Willingness of English Language School Teachers in Hebron to Teach Reading Comprehension

Nadia Qawasmi

Educators use many different strategies to improve the students' understanding of text. The so-called "good reader" is always thinking of questions, making connections, making inferences about what the text may mean, deciding whether a given piece of information is significant, summarizing what they have read so far, and trying to create understanding as they go. They also must fill-in meanings where the text did not seem correct to them or they were unable to decode a particular term. These "good readers" may not even be aware of the ongoing dialogue that they are carrying out in their mind, yet it is a crucial part of their ability to comprehend what they are reading.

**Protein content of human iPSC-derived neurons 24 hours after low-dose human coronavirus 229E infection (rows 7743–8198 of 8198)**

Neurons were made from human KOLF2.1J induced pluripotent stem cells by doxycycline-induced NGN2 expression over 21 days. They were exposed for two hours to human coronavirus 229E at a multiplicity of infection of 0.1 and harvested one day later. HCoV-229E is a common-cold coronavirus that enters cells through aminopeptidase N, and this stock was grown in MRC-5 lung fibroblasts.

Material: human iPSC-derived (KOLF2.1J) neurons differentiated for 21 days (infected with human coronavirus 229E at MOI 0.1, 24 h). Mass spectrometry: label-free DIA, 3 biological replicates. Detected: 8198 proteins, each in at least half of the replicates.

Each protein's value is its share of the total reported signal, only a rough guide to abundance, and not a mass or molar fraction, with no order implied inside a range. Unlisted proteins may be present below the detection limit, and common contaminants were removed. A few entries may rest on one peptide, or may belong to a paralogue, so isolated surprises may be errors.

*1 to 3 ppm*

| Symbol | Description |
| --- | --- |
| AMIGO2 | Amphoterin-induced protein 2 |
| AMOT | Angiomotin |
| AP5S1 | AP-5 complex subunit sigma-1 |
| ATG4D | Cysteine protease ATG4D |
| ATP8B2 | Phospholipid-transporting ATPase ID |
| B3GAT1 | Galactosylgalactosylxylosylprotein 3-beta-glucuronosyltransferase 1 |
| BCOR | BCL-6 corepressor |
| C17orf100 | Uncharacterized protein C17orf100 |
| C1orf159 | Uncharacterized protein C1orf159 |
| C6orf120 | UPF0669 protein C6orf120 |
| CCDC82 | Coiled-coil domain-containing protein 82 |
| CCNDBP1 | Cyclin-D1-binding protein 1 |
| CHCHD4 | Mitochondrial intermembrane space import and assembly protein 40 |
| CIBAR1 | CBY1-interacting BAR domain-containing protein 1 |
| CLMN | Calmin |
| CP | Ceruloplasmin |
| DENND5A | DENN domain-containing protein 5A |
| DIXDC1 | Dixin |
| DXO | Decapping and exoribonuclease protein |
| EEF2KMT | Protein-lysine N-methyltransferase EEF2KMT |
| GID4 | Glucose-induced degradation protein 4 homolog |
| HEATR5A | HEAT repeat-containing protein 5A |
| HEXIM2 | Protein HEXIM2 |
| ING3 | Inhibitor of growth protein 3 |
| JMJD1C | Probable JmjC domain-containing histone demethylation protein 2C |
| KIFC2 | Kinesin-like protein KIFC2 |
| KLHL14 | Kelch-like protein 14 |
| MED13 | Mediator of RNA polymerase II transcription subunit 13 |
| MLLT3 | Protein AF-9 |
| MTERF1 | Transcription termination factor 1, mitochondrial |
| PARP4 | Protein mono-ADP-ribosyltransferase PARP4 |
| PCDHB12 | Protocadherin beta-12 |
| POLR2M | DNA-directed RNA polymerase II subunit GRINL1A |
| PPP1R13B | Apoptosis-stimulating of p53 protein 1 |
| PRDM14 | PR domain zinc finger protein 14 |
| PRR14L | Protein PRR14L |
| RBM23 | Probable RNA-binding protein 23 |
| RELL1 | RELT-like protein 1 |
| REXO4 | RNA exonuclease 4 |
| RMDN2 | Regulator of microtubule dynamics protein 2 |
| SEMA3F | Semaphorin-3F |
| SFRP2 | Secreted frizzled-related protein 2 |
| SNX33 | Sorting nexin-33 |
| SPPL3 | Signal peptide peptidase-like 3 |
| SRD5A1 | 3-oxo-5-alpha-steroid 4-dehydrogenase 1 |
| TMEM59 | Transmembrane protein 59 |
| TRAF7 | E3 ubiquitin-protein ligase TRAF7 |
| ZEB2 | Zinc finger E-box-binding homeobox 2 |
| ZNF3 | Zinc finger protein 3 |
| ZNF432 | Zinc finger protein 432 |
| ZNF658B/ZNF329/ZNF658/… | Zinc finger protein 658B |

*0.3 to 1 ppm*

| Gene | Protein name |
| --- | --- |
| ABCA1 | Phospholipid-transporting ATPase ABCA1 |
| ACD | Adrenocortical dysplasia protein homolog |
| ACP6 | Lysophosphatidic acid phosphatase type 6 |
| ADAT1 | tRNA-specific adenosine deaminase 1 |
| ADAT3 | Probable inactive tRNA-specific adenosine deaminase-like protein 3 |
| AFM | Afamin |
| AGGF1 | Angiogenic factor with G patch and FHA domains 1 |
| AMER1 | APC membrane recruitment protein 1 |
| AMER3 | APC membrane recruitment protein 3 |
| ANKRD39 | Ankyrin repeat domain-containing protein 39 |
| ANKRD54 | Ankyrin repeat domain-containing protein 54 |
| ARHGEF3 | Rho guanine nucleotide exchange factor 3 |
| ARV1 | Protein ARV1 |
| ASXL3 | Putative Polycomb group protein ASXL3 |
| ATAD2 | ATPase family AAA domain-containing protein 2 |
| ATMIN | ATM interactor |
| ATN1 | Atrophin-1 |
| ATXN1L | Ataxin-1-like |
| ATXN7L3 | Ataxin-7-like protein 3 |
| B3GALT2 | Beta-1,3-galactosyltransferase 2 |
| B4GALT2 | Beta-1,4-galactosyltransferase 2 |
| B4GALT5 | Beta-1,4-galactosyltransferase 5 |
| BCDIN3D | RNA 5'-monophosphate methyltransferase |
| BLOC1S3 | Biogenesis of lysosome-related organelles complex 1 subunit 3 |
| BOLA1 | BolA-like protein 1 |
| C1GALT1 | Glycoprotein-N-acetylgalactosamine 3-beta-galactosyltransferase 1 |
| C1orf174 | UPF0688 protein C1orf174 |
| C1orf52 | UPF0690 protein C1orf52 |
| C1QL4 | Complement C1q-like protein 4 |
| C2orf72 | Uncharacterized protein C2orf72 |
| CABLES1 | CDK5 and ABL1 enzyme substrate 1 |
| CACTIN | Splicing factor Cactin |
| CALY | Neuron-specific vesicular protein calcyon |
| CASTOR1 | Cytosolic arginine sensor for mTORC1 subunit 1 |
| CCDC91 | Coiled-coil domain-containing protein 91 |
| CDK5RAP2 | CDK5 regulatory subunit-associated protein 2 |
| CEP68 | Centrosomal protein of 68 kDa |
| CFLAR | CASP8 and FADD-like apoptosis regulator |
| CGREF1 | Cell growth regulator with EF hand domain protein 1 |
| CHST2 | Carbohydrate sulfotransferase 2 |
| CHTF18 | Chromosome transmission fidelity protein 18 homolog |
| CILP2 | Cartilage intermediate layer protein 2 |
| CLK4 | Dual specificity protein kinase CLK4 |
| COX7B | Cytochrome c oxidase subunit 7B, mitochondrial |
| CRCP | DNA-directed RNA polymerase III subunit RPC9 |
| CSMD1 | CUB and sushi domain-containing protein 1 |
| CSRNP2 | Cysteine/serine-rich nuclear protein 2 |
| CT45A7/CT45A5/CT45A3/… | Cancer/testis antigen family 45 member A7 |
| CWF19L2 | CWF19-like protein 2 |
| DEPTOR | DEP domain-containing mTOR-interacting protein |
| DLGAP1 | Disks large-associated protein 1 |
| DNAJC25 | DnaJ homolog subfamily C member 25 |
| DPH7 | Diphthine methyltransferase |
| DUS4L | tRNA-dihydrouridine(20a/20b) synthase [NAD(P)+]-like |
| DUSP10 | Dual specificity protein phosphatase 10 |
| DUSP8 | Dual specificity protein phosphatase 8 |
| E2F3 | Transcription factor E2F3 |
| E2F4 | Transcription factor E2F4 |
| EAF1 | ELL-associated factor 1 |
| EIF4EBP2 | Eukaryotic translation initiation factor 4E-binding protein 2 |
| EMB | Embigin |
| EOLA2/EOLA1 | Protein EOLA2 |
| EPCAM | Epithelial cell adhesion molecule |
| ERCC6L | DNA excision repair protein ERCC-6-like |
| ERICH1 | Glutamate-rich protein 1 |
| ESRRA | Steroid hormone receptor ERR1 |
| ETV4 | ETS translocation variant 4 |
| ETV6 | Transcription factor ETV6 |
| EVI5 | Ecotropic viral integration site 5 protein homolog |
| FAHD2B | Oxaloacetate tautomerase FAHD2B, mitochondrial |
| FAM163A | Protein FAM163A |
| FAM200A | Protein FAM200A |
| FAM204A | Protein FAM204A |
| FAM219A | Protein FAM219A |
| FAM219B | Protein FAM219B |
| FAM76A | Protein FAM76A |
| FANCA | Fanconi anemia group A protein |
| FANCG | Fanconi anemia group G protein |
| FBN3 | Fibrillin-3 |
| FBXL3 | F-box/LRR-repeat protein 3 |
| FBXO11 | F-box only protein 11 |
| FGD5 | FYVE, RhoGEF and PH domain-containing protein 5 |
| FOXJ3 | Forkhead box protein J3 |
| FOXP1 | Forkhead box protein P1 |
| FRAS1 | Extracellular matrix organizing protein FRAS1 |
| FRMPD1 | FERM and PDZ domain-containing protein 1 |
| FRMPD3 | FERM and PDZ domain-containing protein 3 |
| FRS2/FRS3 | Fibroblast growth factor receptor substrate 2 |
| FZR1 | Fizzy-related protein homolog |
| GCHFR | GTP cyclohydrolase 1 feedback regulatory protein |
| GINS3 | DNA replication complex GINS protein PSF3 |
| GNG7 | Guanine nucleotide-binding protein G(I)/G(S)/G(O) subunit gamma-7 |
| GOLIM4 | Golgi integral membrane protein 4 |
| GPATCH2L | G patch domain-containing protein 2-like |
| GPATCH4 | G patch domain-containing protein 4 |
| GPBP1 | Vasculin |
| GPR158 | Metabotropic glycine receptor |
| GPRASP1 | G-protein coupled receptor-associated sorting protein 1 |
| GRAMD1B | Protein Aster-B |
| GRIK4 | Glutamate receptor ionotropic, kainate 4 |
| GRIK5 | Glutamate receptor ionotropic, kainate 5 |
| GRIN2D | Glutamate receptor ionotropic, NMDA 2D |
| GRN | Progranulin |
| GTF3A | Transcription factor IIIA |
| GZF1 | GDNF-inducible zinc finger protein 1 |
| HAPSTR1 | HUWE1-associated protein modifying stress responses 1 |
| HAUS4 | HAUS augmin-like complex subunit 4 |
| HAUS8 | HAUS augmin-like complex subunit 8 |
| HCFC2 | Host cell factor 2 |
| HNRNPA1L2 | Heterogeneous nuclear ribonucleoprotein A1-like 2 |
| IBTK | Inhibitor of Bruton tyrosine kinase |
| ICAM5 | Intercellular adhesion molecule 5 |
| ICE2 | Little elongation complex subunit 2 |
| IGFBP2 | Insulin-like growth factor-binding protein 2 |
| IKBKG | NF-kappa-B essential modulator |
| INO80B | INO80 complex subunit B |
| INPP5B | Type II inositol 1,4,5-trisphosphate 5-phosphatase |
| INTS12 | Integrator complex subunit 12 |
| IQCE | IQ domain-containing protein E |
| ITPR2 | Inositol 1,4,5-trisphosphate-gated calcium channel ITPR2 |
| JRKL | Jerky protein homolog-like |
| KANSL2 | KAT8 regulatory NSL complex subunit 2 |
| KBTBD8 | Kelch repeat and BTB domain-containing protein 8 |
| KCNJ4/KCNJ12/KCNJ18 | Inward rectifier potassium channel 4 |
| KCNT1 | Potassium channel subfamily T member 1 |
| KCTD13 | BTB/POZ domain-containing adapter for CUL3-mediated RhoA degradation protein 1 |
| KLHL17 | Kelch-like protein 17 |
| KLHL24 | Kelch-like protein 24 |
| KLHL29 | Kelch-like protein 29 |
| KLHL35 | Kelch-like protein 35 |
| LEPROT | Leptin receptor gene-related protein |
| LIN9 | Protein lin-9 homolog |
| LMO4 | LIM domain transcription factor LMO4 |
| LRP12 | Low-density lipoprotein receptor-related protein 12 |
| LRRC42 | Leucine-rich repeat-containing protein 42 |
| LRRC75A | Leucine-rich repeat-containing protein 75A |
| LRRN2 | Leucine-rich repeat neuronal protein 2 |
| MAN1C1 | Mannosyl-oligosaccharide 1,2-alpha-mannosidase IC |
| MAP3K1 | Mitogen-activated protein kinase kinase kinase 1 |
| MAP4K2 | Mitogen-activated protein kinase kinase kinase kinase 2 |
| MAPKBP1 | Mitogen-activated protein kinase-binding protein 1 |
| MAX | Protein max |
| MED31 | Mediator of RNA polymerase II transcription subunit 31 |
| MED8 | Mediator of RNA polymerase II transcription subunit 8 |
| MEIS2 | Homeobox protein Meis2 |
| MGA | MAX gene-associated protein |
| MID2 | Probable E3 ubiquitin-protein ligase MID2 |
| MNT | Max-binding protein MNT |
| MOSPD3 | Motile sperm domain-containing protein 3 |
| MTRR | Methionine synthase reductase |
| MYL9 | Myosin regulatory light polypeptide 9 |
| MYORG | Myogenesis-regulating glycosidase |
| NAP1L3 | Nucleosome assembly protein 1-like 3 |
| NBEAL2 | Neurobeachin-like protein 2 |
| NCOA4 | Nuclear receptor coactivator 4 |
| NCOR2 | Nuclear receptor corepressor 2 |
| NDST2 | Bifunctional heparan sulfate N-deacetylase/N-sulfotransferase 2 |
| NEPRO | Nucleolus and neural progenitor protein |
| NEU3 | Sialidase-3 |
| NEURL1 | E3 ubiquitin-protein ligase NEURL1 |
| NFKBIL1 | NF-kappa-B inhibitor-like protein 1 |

The study in hand investigated English language school teachers' willingness and preparedness to develop the learners' creative thinking through using new taxonomies in teaching reading comprehension. About (86) English language teachers out of (112) from Hebron secondary schools responded to a questionnaire designed by the researcher to answer the following questions:
1. Are male and female teachers knowledgeable of the Skills that are important for comprehension?
2. Are male and female teachers aware of the various sub skills that the learner needs to master for effective comprehension, and to recognize that comprehension occurs on multiple levels?
3. Are there differences between male and female teachers with respect to knowledge and awareness of Reading Comprehension Strategies?
4. Are male and female teachers efficient in developing learners' creative thinking through reading comprehension?
The results of the study indicated that the teachers need in-service training to be more knowledgeable and awareness of the significance of implying Bloom's taxonomy to help the learners to improve their reading comprehension and creative thinking.